Chapter Twelve: Ashe
And Then There Were Two
“That was a really shitty thing you did, running out like that without even telling me you were leaving.” Jaxx’s arms were crossed, and his bottom lip jutted out a little. He was quite cute when he was angry.
“I’m sorry. I didn’t want you to get any more mixed up in… whatever this is. The government men, the key…”
Jaxx frowned. “I thought you said he had hallucinated all those things.”
Ashe pulled the key out of his pocket. “I found this when I burned his old duffel bag, up on the mountaintop.”
“You burned it? Never mind. I saw the fireworks. But that’s not important right now.” He held out his hand. “Can I see it?”
Ashe gave it to him.
Jaxx held it up against the almost-full moon, squinting. “There, just like I thought. Look.”
Ashe dismounted and stood next to Jaxx, staring up at the key, aware how close the two of them were. His hands trembled a little. That was the other reason he’d decided to leave.
There was a faint blue glow around the edges of the key.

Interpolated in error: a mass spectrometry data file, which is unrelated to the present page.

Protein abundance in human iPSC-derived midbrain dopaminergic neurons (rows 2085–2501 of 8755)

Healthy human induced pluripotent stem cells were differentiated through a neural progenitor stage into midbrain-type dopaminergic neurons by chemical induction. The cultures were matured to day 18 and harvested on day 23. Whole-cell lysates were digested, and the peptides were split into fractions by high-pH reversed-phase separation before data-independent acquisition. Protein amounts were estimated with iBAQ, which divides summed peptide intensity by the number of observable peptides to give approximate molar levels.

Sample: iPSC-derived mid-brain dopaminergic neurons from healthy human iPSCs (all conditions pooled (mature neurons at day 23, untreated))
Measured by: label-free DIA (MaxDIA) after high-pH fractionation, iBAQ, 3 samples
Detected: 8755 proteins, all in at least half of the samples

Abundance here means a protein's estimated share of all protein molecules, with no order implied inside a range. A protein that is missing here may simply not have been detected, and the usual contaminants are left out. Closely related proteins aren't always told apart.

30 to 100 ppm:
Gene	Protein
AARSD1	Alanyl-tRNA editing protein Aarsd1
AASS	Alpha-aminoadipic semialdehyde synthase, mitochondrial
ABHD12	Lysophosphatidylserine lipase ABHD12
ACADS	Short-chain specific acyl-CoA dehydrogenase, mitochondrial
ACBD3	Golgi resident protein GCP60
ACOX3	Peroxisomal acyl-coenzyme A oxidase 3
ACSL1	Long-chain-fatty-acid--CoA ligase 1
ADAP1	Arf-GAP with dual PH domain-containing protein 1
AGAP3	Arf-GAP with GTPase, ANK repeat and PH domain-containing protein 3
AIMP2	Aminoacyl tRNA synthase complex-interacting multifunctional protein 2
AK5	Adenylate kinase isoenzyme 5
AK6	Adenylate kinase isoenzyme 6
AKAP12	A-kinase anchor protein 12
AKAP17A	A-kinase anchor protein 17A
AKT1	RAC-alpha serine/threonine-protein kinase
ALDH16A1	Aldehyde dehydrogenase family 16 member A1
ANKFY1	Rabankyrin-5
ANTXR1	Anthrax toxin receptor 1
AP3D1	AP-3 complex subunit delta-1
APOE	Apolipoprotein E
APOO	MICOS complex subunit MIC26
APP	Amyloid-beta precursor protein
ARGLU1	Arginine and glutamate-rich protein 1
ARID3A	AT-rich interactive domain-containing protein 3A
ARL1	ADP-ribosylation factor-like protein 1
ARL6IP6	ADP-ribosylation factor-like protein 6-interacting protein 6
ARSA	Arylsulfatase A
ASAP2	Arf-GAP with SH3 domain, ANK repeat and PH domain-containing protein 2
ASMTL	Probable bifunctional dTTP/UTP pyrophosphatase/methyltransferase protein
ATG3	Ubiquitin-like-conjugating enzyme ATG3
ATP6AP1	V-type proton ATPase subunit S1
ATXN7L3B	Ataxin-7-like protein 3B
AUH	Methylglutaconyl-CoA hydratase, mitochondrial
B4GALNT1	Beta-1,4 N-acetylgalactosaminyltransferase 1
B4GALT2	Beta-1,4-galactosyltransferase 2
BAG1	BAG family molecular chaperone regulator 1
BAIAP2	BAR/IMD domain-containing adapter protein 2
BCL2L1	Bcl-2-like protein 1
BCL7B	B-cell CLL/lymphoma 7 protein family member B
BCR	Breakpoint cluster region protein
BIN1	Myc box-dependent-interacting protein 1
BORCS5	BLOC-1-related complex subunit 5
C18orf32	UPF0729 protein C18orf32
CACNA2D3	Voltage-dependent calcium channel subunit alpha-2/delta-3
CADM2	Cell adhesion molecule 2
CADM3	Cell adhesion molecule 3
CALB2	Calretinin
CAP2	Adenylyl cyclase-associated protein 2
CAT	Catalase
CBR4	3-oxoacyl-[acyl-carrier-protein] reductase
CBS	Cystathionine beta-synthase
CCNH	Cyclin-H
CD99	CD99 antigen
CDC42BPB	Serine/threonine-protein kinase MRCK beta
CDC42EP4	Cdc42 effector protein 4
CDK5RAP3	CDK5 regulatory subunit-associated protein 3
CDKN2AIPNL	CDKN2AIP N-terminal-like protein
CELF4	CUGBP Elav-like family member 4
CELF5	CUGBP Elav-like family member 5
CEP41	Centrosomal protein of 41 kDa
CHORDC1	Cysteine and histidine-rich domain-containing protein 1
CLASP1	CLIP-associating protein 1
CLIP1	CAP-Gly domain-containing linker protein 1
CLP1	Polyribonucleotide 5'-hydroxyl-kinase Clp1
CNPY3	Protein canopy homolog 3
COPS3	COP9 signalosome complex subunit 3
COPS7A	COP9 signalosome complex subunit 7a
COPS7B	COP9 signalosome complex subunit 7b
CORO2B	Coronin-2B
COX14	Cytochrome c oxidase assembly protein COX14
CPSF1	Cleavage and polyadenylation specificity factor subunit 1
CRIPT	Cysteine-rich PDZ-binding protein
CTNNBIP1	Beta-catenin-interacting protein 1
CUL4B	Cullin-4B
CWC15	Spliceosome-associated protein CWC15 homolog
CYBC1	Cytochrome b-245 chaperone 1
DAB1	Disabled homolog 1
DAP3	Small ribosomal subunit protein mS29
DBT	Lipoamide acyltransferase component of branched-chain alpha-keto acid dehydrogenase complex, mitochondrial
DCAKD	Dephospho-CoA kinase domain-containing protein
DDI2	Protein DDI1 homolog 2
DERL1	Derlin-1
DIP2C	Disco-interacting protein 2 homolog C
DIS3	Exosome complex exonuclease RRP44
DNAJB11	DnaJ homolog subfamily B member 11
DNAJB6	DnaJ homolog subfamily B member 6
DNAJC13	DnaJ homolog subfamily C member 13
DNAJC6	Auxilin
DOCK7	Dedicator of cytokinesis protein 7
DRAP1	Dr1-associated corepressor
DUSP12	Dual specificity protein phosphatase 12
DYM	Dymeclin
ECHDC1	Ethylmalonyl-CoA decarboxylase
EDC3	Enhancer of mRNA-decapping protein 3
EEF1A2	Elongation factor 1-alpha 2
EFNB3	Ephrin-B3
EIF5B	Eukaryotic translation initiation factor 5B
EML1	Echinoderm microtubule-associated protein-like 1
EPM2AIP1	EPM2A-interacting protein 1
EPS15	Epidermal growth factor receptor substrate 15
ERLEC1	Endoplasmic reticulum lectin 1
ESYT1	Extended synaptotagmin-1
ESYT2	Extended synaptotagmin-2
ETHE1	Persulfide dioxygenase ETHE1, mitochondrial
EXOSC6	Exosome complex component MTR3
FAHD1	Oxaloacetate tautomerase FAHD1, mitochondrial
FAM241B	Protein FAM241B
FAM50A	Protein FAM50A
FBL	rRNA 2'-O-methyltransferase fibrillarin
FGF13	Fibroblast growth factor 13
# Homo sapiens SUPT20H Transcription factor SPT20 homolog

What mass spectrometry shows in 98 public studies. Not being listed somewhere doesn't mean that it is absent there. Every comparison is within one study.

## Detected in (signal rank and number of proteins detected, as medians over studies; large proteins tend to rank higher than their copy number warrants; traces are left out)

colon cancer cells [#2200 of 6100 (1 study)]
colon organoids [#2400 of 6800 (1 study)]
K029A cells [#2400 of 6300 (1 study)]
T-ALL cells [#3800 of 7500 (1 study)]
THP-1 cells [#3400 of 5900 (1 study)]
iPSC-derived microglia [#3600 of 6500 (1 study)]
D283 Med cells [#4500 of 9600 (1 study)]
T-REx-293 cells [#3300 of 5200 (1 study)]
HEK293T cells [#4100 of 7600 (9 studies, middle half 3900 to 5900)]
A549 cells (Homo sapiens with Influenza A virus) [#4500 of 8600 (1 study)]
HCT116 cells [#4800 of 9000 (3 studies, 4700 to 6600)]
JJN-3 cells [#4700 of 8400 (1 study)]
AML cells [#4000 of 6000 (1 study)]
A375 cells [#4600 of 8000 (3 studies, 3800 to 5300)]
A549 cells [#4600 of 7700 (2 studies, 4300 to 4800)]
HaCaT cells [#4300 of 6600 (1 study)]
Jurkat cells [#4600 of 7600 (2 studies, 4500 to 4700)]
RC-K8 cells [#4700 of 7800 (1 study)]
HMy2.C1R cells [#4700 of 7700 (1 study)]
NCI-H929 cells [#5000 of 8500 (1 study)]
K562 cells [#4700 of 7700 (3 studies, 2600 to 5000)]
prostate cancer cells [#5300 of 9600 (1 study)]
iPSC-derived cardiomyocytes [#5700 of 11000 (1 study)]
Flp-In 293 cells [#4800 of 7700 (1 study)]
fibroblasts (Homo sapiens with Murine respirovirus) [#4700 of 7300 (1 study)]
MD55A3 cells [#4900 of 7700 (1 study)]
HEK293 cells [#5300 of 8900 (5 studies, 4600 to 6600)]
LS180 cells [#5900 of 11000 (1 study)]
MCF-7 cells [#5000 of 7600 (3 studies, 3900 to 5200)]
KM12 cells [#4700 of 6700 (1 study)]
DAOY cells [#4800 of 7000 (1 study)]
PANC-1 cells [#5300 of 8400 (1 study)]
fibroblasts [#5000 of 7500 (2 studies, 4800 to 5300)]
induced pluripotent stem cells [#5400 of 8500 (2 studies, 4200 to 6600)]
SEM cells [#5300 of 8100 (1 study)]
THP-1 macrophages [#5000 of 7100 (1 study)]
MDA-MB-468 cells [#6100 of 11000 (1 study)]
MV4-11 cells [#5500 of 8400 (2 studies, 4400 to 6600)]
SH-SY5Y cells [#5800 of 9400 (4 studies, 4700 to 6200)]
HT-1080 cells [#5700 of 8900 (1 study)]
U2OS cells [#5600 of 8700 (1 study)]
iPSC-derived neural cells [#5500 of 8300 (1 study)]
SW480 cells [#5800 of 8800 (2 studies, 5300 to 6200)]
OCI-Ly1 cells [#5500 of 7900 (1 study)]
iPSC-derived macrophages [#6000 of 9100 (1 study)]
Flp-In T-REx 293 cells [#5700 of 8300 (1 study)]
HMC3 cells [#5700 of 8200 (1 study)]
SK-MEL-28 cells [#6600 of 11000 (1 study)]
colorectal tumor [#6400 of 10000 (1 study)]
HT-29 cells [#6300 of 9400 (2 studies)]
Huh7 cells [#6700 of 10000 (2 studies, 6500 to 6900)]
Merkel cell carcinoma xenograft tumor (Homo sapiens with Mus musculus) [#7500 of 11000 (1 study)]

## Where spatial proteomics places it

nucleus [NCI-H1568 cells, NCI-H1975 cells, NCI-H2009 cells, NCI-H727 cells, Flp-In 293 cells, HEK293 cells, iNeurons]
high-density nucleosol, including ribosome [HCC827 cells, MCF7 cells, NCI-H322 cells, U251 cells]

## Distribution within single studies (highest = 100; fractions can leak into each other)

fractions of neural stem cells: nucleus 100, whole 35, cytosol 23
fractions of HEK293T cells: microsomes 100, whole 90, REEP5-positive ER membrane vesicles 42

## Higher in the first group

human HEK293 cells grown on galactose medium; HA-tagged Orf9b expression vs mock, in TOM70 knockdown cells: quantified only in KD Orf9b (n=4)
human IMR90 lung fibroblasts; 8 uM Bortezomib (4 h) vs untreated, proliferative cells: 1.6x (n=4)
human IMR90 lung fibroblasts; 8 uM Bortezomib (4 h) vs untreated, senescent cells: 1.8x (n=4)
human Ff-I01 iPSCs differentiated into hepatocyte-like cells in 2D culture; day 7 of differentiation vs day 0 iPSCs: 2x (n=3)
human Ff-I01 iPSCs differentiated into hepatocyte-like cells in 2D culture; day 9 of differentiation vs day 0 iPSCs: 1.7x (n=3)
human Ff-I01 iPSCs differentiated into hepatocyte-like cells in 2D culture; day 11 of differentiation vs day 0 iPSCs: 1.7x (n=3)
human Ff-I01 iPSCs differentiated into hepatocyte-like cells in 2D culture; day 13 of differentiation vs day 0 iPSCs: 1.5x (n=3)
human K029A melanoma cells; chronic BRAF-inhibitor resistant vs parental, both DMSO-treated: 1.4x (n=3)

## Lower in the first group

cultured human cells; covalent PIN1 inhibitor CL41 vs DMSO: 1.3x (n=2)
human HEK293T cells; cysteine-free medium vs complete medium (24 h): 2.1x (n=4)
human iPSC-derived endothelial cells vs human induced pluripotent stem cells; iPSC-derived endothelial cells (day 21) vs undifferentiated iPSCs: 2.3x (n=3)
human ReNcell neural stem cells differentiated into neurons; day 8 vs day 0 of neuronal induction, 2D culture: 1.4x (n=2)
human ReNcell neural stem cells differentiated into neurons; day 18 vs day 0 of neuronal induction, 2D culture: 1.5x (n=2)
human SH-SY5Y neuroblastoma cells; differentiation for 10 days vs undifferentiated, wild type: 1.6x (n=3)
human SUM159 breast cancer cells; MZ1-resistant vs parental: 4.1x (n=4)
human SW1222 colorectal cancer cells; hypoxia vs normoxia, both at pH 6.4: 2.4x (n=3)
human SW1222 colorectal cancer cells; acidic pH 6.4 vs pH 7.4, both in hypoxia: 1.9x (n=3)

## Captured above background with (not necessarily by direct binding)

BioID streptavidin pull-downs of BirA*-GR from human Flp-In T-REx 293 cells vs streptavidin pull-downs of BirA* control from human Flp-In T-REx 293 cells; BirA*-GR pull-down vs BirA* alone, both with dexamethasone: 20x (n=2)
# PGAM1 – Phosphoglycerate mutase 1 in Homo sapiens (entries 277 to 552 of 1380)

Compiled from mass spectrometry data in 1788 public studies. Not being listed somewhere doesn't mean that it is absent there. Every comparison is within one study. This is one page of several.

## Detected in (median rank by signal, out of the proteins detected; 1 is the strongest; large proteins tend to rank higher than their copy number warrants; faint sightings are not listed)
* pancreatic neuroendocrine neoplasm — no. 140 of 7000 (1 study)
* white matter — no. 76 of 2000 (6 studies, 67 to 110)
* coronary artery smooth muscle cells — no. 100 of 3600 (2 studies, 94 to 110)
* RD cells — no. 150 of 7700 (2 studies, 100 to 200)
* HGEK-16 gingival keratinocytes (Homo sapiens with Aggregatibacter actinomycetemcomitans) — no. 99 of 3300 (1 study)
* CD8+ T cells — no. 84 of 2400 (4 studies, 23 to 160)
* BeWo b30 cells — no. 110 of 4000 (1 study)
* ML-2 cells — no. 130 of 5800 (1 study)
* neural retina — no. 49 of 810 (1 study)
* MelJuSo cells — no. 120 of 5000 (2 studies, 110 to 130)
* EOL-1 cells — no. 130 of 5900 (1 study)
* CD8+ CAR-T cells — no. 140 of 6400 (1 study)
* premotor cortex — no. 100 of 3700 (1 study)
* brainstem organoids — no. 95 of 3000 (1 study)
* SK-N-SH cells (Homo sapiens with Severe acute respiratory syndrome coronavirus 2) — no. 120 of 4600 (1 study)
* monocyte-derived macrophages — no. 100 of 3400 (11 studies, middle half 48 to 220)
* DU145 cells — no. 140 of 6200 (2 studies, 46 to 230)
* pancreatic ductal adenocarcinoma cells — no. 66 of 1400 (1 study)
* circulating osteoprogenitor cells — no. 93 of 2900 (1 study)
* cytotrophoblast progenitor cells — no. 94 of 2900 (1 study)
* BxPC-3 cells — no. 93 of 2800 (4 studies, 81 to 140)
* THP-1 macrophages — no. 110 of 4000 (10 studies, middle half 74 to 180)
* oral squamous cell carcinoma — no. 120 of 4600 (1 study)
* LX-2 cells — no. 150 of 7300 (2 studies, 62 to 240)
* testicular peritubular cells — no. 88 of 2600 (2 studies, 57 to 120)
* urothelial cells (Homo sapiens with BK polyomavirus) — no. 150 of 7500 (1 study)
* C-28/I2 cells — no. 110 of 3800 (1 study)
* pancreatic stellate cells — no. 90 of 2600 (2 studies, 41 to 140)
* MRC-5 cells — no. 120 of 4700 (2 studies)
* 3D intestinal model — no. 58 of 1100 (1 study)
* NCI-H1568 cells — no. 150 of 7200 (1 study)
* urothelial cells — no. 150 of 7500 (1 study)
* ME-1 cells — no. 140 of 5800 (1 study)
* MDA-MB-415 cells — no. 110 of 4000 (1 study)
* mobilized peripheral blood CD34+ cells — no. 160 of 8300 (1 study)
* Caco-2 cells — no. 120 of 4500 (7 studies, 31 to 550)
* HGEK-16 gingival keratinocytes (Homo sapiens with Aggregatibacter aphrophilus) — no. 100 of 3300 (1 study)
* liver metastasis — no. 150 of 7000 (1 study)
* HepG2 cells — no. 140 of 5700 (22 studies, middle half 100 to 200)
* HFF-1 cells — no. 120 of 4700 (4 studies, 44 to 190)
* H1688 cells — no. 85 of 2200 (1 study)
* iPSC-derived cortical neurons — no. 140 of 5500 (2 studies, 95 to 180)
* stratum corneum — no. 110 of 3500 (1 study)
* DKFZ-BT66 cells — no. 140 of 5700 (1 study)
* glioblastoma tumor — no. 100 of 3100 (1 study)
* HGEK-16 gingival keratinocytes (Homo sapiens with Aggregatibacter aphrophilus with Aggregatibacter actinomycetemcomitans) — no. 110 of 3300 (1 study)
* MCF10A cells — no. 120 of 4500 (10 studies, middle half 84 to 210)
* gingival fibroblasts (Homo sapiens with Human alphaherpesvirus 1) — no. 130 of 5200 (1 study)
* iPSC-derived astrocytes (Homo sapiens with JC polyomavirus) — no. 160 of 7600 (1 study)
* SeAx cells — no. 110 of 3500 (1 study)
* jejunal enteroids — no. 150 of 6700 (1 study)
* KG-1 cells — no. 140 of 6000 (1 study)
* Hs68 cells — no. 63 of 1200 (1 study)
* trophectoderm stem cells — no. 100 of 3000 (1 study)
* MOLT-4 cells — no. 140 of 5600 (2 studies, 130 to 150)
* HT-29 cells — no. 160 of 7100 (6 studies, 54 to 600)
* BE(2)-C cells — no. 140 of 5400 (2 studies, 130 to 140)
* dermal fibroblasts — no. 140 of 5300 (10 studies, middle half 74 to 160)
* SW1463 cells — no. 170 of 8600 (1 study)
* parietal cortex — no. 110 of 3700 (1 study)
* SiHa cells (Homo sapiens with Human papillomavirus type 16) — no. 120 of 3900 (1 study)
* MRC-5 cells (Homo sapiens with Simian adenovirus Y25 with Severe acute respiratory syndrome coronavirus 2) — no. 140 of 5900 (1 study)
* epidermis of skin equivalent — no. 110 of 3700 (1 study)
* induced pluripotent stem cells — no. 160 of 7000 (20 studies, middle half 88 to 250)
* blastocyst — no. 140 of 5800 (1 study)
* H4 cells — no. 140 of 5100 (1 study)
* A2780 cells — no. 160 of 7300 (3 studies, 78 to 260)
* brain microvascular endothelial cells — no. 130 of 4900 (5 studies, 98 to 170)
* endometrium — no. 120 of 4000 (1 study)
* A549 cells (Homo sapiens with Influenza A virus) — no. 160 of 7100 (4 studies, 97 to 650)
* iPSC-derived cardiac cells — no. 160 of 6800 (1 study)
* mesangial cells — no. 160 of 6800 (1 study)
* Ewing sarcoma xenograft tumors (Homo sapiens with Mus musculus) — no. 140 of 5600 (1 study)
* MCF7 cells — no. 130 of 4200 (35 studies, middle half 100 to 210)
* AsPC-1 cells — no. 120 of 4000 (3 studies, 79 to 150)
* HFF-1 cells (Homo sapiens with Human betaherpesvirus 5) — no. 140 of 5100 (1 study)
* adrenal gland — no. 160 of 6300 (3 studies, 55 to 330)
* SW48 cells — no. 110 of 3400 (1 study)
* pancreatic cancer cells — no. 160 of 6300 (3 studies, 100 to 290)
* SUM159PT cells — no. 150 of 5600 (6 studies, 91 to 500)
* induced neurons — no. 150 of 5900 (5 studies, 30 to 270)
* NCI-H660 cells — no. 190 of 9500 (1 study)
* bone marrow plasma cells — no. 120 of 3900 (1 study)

“It’s spelled,” Jaxx said. “Maybe your father had it done before he hid the thing.”
“Yeah. My mother knew a guy—Alvin—who used to dabble in it. Well, that and love charms and potions.” His brow knit in concentration. “It could be almost anything. Something to preserve it against corrosion. A charm to ward off someone, or something. Even spell-encoded information. From the color, I’d say that’s most likely.”
Ashe looked at Jaxx with newfound appreciation. “So how do we find out which it is?”
“We?” The look of annoyance had returned to Jaxx’s face. “So it’s we now?
Ashe sighed. He deserved that. “Yes. I admit it,” he said grudgingly. “I… need your help.”
“Let today be marked as the official date of the first time that Ashe Heyoka ever admitted he needed someone else’s help.” He grinned wickedly, and there was a gleam in his eye.
“I’m sorry, Jaxx. It’s been a difficult day.”
Jaxx’s frowned, his expression once again serious. “I know. I’m sorry, I can be an ass sometimes.” He handed back the key. “You must be in real pain after your loss this afternoon.”
“I can’t think about that right now,” Ashe said, pushing it to the back of his mind.
“So how can we find out about this spell?”
“I can take you to Alvin’s shop in the morning. But for now, you’re coming home with me.” He didn’t sound like he was in the mood for an argument.
Ashe indicated the bike with a nod of his head.
“For now, you are following me home,” Jaxx corrected himself. He kissed Ashe on the cheek, and climbed back into his car. The engine started with a rumble and a belch of black smoke.